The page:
- Former Vice President Joe Biden slammed Facebook and CEO Mark Zuckerberg over misinformation on the platform and privacy concerns.
- “I’ve never been a big Zuckerberg fan. I think he’s a real problem,” Biden said in an interview with The New York Times editorial board published Friday.
- Biden called for the repeal of internet laws that shield Facebook and other platforms from being held accountable for the content of users’ posts.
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When asked about his thoughts on Facebook and its CEO, Mark Zuckerberg, former Vice President Joe Biden didn’t pull any punches.
“I’ve never been a fan of Facebook,” Biden told The New York Times editorial board in an interview published Friday. “I’ve never been a big Zuckerberg fan. I think he’s a real problem. … He knows better.”
Biden slammed Facebook for “propagating falsehoods they know to be false,” referencing the platform’s policy that allows politicians to make false statements in advertisements. Biden himself is the subject of a Facebook ad run by the Trump campaign that made the debunked claim that “Joe Biden promised Ukraine $1 billion dollars if they fired the prosecutor investigating his son’s company.”
Biden also called for the repeal of a foundational law of the internet that currently shields Facebook and other sites from being held liable for people’s posts. Biden was specifically referencing Section 230 of the Communications Decency Act, a foundational part of the internet that protects social media platforms, forums, and even news sites with comment sections from facing legal recourse for unlawful posts made by users.
While Biden’s criticism of Facebook’s policy against fact-checking political ads aligns with other Democratic presidential candidates including Sens. Elizabeth Warren and Bernie Sanders, no other candidate has gone so far as to call for the repeal of Section 230.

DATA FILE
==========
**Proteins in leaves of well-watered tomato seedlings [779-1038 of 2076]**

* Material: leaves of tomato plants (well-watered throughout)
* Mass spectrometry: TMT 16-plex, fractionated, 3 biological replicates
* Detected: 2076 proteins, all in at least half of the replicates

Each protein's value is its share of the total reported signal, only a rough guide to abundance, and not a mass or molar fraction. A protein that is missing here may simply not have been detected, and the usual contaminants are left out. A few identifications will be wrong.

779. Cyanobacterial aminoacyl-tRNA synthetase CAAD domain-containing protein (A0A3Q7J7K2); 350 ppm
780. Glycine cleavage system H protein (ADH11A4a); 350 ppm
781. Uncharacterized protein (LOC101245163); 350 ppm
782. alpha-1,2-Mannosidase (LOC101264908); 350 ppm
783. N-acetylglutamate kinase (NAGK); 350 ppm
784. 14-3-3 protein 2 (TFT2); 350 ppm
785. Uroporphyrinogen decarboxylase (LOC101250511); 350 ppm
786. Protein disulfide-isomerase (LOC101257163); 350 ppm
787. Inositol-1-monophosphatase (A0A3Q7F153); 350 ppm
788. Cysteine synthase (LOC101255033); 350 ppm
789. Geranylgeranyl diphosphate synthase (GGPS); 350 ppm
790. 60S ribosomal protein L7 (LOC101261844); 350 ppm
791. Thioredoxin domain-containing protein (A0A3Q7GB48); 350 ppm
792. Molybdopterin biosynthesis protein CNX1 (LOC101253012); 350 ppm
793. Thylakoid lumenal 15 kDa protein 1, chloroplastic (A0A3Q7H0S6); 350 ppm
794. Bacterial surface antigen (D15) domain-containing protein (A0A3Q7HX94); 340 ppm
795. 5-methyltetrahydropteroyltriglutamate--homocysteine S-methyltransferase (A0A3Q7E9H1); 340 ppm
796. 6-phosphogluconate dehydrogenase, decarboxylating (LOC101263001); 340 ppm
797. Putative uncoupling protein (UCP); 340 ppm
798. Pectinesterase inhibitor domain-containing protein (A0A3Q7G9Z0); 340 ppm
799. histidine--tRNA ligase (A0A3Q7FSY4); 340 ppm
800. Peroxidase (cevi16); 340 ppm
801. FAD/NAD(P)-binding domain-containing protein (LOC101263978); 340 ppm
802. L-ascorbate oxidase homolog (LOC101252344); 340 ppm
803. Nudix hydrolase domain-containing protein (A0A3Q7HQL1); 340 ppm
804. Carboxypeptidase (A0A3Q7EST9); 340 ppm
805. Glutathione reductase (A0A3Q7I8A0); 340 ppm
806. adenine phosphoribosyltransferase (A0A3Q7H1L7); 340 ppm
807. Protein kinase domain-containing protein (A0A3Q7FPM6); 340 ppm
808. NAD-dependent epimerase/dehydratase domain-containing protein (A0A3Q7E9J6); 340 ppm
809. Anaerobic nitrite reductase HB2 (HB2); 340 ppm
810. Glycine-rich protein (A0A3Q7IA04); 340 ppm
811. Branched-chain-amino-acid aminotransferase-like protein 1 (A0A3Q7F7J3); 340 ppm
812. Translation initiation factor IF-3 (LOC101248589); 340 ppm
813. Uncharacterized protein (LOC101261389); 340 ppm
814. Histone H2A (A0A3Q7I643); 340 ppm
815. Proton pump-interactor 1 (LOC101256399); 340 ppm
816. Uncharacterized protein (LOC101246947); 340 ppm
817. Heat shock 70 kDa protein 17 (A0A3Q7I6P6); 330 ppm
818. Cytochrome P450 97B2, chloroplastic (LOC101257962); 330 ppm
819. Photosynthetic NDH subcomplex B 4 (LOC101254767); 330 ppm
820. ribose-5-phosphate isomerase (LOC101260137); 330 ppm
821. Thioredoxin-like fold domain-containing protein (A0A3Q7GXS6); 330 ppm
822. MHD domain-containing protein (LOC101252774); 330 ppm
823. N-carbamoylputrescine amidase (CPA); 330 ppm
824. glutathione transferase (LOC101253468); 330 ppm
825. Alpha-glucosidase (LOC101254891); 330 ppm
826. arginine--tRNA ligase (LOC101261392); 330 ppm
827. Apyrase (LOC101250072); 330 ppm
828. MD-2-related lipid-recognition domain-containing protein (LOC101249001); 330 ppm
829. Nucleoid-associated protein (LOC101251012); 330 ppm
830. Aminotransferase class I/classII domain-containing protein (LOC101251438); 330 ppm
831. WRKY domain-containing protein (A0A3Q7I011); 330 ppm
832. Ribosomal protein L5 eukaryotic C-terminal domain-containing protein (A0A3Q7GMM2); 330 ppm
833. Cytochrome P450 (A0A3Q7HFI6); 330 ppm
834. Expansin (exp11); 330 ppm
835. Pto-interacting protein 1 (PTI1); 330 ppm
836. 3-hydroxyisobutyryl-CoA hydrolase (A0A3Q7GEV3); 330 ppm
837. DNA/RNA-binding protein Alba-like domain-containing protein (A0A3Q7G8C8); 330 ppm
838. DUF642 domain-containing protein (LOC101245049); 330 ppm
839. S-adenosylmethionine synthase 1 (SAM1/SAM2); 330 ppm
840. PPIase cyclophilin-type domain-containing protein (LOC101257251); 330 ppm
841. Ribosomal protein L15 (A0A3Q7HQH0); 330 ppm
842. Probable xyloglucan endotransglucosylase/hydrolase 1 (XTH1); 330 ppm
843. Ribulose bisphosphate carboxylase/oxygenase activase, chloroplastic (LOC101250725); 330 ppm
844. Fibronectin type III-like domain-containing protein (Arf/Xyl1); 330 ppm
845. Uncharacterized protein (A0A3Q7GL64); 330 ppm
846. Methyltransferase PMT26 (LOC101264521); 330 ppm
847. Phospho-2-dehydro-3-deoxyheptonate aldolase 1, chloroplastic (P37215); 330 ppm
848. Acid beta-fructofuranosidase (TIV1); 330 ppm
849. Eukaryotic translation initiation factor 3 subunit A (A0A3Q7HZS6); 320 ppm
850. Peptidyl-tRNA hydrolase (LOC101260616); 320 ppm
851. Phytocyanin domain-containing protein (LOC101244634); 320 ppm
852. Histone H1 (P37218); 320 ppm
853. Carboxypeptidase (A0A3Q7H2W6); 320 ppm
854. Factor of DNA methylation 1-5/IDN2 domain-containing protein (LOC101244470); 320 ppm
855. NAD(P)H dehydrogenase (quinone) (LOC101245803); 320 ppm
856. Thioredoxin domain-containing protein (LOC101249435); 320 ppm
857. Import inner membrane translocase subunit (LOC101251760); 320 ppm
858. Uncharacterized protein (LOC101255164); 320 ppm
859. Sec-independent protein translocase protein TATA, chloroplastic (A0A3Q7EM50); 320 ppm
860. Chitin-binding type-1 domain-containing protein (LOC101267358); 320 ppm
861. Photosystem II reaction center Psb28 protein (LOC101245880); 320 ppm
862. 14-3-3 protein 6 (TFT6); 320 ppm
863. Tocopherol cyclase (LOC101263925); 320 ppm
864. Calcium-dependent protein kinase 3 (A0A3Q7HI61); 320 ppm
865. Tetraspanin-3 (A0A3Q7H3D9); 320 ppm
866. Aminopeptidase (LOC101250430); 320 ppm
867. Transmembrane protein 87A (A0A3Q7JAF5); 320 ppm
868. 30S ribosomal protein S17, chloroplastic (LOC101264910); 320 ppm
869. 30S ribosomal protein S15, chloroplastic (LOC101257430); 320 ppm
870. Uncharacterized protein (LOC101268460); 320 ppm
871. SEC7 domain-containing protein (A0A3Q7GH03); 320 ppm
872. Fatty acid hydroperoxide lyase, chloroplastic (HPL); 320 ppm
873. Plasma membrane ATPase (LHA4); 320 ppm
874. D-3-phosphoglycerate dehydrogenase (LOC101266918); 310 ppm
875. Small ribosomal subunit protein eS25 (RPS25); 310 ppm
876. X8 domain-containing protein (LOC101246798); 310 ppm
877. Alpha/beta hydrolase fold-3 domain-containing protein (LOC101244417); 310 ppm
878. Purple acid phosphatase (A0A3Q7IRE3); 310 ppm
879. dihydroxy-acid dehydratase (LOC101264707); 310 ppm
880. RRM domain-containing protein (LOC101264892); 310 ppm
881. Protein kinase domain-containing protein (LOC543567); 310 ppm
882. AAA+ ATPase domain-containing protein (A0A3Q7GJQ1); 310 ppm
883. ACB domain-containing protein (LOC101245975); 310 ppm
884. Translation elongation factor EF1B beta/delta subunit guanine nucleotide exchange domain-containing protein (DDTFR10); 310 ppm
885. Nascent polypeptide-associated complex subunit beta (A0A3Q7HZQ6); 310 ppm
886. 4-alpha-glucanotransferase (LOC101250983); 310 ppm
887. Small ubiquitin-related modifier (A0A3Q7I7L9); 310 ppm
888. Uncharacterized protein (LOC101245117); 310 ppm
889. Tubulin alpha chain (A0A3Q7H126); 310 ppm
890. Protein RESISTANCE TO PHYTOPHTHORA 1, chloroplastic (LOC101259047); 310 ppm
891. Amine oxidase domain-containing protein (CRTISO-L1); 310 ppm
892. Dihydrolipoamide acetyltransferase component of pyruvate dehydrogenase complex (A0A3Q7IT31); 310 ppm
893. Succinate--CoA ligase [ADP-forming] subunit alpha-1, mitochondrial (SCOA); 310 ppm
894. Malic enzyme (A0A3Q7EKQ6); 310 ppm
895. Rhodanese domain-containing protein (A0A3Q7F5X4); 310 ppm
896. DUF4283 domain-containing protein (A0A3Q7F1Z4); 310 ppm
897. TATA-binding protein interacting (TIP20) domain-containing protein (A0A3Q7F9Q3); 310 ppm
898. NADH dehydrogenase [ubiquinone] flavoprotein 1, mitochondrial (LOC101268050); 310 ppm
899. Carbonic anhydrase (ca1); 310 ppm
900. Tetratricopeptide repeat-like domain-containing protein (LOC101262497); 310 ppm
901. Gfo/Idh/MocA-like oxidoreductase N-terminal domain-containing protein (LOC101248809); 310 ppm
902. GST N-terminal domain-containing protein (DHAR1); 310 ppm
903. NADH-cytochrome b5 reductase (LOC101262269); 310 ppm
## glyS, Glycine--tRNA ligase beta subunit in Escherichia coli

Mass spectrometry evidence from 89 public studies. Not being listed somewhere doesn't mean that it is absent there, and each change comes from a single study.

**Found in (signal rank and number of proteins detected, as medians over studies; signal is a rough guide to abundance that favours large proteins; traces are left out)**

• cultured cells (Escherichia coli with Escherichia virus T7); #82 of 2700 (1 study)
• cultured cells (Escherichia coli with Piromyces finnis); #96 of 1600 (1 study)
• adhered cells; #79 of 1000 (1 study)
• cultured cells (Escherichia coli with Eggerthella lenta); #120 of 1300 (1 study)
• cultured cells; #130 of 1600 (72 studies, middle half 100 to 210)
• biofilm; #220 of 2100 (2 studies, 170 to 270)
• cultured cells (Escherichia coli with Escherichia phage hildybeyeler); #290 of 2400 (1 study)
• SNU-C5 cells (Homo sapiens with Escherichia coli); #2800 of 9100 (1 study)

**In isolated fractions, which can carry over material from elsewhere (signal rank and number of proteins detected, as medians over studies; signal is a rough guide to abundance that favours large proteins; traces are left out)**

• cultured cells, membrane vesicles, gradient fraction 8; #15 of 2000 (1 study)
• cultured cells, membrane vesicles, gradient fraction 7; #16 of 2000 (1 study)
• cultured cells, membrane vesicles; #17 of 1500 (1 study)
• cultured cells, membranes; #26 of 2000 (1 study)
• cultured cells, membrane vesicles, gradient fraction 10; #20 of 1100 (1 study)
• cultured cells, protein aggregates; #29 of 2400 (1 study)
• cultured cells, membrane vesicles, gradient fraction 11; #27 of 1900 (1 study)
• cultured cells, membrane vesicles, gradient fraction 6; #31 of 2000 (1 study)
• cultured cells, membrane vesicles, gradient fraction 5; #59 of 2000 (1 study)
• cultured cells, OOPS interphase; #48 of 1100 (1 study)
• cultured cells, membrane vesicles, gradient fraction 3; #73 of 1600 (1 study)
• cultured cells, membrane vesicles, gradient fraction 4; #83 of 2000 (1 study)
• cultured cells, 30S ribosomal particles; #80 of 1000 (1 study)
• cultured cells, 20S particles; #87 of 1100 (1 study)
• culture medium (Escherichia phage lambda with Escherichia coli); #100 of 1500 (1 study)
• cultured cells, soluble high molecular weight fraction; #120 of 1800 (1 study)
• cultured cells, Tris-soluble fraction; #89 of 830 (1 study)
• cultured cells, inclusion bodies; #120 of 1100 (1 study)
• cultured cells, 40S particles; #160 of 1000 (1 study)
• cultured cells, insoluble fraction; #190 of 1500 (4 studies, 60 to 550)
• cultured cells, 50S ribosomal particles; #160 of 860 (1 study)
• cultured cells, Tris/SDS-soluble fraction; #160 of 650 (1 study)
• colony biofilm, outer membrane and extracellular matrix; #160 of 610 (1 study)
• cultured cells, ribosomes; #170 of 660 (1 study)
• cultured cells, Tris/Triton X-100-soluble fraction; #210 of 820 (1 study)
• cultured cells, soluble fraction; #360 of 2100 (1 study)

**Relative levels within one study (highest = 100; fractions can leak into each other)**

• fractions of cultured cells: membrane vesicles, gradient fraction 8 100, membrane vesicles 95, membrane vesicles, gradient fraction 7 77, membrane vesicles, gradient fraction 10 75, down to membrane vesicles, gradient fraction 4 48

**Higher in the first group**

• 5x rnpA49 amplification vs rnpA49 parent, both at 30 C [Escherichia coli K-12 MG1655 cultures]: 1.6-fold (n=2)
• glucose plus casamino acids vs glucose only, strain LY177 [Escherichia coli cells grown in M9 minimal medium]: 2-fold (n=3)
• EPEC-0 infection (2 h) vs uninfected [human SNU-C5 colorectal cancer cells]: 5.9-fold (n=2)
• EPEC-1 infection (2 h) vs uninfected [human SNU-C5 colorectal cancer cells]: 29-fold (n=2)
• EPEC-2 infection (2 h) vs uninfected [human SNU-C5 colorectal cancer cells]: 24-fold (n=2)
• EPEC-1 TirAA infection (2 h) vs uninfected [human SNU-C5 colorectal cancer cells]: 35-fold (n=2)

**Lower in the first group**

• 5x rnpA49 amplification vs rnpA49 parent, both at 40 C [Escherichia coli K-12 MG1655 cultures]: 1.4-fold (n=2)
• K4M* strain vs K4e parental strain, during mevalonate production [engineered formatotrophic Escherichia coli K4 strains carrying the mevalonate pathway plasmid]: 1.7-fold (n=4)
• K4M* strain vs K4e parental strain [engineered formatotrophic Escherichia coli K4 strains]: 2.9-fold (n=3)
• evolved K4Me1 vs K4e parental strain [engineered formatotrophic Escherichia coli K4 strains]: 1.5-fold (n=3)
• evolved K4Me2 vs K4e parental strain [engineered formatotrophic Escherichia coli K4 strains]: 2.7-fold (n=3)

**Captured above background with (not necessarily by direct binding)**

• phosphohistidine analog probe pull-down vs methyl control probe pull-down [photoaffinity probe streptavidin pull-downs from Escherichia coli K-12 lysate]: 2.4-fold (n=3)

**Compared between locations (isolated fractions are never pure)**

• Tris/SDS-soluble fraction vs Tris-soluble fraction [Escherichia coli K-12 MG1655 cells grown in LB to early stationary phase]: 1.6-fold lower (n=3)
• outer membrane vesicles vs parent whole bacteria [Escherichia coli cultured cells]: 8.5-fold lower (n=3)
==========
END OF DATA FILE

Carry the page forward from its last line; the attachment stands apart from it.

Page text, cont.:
A Facebook spokesperson declined to comment.
Facebook’s vice president of global policy management, Monika Bickert, directly addressed the importance of Section 230 to the platform during her congressional testimony last week. Bickert argued that Section 230 protects free speech and allows Facebook to formulate its own approach to removing hateful or abusive content that violates its guidelines.
“Section 230 does provide us certain protections,” Bickert said. “The most important, from my standpoint, is the ability for us to go after abuse on our platform, but separately it is also an important mechanism for people who use the Internet to be able to post to platforms like Facebook.”
While Zuckerberg has stood by Facebook’s policy against fact-checking political ads, he has repeatedly made broader calls for Congress to regulate Facebook and other social media companies. In a Washington Post op-ed published in March, Zuckerberg argued that clearer federal rules would take pressure off Facebook to self-regulate.
Read Biden’s full interview with The New York Times editorial board here.